- Influence of waste alumina powder on self-compacting concrete resistance under elevated temperature
Journal of Building Engineering, Volume 41, September 2021, 102360
Influence of Nano-Alumina (NA) powder prepared from damaged alumina rollers that are waste objects from the production line in a tile and ceramic factory on Self-Compacting Concrete (SCC) under elevated temperature are investigated in this study. Three mix designs including without NA, with 1%NA, and 2%NA, that were replaced for cement, were investigated under temperatures of 27 ̊C, 100 ̊C, 200 ̊C, 300 ̊C, 450 ̊C, and 600 ̊C. To evaluate compressive strength and modulus of elasticity (E-value) of each mix design, 7-day and 28-day samples were tested before or after heating for ten or 60 min. For each mix design, cured samples experiencing only the ambient temperature of about 27 ̊C were also tested as reference samples. Results show that using NA decreases compressive strength of 7-day samples in the ambient temperature, but improves their compressive strength after 10 min heating under the target temperature of up to 200 ̊C. Nano-alumina improves compressive strength of 28-day SCC samples by its pozzolanic activity for the ambient temperature and under 100 ̊C. For the higher target temperatures at both ages, NA particles are effective to reduce strength degradation due to heating. Compared to the samples without NA, compressive strength of the 28-day samples with 1%NA and 2%NA, after experience of 10 min heating, were 11.7% and 16.2% higher, respectively. These values for the samples experiencing 60 min heating were 22.4% and 26.5%. Results of E-value tests on 28-day samples exhibit positive influence of NA under ambient temperature and these nanoparticles are able to slow down degradation of E-value after an experience of ten or 60 min under the target temperatures. However, almost different from previous literature, the 2%NA has a higher influence to reduce SCC strength degradation than 1%NA. This may be attributed to the NA resource that is from waste materials containing some impurities.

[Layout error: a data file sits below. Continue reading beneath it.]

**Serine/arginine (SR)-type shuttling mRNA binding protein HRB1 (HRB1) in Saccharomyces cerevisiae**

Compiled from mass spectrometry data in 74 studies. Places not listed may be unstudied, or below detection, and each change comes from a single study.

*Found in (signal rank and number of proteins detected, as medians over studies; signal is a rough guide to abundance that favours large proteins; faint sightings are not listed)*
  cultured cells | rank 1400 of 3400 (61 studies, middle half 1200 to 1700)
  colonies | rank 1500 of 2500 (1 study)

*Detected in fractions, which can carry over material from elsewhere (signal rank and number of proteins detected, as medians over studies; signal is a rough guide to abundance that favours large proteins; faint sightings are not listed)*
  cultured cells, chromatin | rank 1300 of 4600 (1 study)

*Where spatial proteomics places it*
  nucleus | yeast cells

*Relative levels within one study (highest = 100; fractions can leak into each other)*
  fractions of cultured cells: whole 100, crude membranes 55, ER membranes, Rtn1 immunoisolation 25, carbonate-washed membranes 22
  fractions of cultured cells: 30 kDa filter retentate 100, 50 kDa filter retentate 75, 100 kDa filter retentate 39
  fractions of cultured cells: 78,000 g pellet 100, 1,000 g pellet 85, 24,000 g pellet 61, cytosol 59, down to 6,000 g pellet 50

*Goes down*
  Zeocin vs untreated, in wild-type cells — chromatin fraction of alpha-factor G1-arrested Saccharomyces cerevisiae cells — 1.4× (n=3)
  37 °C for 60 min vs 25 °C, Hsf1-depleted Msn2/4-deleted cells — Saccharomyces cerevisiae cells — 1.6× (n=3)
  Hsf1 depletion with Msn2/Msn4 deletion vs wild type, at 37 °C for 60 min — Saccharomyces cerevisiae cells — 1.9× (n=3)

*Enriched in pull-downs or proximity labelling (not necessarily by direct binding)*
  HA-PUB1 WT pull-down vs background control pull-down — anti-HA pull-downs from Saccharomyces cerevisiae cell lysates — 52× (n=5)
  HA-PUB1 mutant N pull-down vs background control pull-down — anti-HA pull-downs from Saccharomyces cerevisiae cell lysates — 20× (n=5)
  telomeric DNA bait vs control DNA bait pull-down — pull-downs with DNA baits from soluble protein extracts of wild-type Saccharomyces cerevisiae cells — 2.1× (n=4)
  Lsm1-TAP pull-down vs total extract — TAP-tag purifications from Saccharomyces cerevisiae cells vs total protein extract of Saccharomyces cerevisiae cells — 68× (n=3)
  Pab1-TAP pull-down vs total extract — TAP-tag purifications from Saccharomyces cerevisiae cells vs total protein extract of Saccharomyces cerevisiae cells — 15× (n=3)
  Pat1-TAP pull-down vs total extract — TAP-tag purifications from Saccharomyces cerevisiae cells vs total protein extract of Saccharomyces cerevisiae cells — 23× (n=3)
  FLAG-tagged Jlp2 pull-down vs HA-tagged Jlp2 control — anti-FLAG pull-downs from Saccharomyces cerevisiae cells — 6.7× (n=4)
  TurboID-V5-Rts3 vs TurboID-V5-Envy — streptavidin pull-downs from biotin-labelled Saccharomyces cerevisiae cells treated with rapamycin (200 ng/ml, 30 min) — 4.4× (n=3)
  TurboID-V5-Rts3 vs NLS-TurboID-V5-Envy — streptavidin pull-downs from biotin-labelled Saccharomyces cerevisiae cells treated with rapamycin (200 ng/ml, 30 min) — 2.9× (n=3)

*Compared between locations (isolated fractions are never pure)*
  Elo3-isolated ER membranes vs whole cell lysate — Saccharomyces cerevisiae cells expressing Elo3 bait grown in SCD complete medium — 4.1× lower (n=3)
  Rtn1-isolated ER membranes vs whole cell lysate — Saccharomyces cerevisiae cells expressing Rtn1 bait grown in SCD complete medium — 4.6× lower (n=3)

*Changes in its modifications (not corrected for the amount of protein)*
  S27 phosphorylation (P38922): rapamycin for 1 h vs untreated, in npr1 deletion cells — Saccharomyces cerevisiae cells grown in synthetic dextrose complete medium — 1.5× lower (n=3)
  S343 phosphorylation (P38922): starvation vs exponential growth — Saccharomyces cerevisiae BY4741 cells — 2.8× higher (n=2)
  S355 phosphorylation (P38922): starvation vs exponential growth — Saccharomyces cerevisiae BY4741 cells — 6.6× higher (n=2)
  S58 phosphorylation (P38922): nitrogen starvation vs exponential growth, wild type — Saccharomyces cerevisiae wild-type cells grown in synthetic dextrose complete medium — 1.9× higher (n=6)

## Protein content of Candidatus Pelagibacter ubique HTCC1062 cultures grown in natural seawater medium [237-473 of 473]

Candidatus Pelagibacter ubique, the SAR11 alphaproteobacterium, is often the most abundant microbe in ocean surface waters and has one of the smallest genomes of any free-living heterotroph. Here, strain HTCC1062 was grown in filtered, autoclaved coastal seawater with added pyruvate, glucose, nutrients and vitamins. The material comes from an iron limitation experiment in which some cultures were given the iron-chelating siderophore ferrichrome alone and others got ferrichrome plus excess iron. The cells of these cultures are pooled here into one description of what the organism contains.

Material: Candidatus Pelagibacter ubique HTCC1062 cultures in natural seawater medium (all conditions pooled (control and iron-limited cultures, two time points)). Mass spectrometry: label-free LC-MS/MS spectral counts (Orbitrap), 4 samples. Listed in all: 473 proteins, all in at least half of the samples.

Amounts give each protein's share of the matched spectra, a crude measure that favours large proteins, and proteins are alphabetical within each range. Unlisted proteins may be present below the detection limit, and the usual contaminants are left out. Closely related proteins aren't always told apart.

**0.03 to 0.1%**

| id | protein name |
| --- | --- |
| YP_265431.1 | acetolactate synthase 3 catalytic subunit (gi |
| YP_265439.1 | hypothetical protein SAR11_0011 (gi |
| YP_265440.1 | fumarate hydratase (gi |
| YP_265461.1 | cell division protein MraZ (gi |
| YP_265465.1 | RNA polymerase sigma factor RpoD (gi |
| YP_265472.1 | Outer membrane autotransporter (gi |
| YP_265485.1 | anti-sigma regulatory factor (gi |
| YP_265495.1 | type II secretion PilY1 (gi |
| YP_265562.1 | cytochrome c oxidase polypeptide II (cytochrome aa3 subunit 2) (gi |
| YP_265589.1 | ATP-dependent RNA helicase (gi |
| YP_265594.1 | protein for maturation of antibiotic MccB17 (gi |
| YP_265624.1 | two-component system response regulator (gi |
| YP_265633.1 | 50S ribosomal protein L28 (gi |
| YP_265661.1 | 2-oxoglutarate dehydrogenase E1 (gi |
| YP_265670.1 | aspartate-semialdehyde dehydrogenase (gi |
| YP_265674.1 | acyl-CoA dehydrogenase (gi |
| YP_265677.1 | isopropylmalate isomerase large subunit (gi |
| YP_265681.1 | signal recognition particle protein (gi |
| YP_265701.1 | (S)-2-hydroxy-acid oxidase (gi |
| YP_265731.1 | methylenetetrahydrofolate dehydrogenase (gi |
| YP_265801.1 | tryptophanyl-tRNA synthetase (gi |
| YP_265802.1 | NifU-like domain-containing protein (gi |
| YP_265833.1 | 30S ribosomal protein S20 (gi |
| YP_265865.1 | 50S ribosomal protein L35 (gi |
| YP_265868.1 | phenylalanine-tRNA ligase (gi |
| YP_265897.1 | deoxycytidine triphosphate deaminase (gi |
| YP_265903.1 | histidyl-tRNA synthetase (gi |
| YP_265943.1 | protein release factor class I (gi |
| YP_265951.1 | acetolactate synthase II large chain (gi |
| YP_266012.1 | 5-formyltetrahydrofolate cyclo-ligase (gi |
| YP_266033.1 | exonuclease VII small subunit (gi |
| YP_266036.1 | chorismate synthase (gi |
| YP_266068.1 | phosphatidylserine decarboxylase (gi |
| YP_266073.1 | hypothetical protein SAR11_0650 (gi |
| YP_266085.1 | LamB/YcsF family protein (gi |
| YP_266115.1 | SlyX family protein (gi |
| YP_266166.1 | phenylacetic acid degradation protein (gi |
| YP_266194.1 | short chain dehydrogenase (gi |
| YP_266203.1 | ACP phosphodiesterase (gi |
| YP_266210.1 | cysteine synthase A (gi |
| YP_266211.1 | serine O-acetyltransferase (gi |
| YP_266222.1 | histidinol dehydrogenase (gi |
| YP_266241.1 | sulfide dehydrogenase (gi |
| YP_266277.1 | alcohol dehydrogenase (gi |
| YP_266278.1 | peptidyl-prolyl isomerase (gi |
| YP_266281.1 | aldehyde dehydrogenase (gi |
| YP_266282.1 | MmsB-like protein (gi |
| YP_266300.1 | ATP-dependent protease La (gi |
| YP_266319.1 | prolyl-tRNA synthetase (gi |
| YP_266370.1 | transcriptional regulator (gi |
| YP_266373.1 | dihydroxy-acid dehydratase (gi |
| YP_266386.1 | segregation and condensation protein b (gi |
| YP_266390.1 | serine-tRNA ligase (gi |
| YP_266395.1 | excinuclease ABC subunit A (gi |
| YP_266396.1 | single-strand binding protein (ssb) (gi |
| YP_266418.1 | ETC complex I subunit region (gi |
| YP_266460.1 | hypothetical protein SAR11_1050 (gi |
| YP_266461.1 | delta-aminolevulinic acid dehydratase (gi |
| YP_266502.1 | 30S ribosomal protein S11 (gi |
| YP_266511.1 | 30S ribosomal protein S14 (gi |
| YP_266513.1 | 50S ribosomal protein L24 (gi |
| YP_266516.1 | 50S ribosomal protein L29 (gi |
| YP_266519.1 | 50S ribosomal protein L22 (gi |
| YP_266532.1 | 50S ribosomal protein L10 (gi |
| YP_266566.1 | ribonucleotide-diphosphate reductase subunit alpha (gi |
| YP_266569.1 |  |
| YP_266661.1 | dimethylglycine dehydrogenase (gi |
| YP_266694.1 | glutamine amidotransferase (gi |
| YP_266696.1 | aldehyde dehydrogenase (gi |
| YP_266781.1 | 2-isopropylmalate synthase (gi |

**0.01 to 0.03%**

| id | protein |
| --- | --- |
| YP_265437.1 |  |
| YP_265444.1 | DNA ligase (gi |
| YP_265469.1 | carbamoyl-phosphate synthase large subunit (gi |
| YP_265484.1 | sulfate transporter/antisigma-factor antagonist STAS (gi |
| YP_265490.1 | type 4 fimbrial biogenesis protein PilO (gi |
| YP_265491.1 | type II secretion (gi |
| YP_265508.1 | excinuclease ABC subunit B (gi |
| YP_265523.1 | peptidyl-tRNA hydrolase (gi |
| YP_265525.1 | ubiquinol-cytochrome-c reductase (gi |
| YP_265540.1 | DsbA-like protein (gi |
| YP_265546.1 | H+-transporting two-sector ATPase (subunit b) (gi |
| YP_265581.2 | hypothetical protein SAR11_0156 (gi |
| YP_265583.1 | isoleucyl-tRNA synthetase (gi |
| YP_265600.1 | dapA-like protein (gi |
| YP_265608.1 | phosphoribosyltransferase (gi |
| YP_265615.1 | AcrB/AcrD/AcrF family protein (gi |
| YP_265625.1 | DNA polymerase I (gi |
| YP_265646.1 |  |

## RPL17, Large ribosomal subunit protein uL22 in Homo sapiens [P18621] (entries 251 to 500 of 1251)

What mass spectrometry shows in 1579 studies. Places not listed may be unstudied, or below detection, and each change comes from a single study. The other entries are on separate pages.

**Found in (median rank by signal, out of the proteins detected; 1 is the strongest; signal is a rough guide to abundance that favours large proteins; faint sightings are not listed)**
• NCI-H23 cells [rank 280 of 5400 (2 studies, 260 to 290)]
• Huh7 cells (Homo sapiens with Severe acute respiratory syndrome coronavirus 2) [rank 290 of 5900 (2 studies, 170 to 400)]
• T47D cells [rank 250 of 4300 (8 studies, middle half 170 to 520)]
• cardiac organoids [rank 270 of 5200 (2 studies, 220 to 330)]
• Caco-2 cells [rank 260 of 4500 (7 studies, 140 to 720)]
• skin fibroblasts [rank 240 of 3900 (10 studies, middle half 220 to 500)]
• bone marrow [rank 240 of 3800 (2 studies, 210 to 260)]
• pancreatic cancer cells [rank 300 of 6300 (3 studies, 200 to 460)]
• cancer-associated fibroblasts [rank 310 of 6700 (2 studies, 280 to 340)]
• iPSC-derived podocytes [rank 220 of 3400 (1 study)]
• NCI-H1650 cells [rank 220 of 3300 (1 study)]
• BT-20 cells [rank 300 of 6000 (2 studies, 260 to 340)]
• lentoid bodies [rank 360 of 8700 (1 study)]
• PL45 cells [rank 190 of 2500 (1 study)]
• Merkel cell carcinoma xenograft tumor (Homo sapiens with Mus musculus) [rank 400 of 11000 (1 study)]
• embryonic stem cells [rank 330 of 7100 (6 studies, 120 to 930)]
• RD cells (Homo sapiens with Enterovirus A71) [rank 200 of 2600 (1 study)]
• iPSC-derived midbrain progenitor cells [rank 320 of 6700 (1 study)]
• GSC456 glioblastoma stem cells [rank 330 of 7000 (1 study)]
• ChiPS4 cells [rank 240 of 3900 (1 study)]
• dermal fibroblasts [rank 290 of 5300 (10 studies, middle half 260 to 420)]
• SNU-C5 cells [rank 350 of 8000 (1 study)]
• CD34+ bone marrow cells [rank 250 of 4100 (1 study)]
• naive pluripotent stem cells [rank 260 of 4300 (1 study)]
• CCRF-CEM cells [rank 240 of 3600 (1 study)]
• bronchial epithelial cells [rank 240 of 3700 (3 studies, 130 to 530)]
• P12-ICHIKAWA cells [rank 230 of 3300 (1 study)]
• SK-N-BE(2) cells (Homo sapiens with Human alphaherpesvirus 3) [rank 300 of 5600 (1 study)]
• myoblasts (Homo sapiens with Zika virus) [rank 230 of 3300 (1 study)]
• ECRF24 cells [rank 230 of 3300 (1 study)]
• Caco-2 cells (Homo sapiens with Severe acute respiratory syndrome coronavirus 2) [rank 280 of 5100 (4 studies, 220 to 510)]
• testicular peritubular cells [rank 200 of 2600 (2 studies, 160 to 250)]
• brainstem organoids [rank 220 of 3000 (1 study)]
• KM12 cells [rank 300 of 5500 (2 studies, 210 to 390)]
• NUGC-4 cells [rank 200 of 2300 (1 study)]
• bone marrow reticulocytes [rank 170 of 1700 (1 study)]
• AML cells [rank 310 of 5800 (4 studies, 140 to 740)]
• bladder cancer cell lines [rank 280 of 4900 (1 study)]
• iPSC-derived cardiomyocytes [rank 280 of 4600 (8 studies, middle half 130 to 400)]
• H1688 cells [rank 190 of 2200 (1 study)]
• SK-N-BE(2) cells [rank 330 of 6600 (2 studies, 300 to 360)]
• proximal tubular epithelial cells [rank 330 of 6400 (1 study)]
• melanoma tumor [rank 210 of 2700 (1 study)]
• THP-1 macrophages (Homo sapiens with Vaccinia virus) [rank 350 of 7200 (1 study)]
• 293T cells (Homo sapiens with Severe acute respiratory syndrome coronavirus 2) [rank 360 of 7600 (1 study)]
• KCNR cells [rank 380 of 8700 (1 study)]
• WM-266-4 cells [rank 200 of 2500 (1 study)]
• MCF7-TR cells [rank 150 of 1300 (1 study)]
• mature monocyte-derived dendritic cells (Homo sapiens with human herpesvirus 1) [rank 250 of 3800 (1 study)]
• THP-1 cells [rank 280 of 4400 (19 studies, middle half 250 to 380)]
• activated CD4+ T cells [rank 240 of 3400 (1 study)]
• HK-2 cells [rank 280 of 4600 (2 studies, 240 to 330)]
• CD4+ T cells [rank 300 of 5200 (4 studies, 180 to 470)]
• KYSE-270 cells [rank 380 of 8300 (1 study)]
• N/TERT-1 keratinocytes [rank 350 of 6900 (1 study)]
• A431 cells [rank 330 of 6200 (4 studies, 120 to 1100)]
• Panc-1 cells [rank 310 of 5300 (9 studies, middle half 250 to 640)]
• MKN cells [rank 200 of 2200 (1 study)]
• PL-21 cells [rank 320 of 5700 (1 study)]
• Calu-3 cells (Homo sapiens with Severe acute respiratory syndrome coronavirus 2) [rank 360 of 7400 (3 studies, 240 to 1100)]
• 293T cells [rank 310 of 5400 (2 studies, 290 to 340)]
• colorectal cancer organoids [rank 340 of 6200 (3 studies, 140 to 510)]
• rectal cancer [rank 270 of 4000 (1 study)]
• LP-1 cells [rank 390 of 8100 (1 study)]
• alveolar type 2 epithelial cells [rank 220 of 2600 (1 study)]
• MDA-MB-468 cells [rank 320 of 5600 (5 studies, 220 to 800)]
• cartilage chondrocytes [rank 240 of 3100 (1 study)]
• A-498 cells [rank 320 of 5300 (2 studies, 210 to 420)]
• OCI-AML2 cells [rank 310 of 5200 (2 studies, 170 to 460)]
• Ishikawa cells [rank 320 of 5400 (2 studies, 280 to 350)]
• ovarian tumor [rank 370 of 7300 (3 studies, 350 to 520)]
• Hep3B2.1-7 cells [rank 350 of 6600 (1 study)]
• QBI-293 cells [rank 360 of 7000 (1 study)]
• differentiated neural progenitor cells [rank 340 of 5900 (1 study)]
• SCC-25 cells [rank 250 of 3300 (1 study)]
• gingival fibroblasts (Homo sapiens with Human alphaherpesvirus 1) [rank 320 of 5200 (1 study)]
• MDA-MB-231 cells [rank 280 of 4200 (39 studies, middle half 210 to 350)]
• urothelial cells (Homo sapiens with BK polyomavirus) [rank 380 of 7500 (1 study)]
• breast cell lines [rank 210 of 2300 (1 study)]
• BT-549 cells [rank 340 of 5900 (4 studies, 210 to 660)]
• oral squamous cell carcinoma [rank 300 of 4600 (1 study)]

- Punching shear capacity of recycled-aggregate concrete slab-column connections
Journal of Building Engineering, Volume 41, September 2021, 102430
Punching shear behaviour of eighteen balanced Recycled Aggregate Concrete (RAC) scaled slab-column specimens is experimentally investigated and modelled using struts and ties for the following variables: concrete compressive strength (normal-, medium- and high-strength) and coarse recycled aggregate volumetric replacement level (0%, 50% and 100%). Irrespective of the variables, failure modes were similar across all specimens and the main punching-shear crack was inclined to the horizontal in the range of 28°–33°. Experimental punching strengths increased with concrete compressive strength though within a compressive strength they were practically independent of recycled aggregate replacement level. The experimental results have been used to calibrate a simple strut-and-tie punching strength predictive model and it is shown that amongst the selected design codes under appraisal, the Eurocode 2 gave relatively the most accurate and conservative predictions for the RAC punching strengths.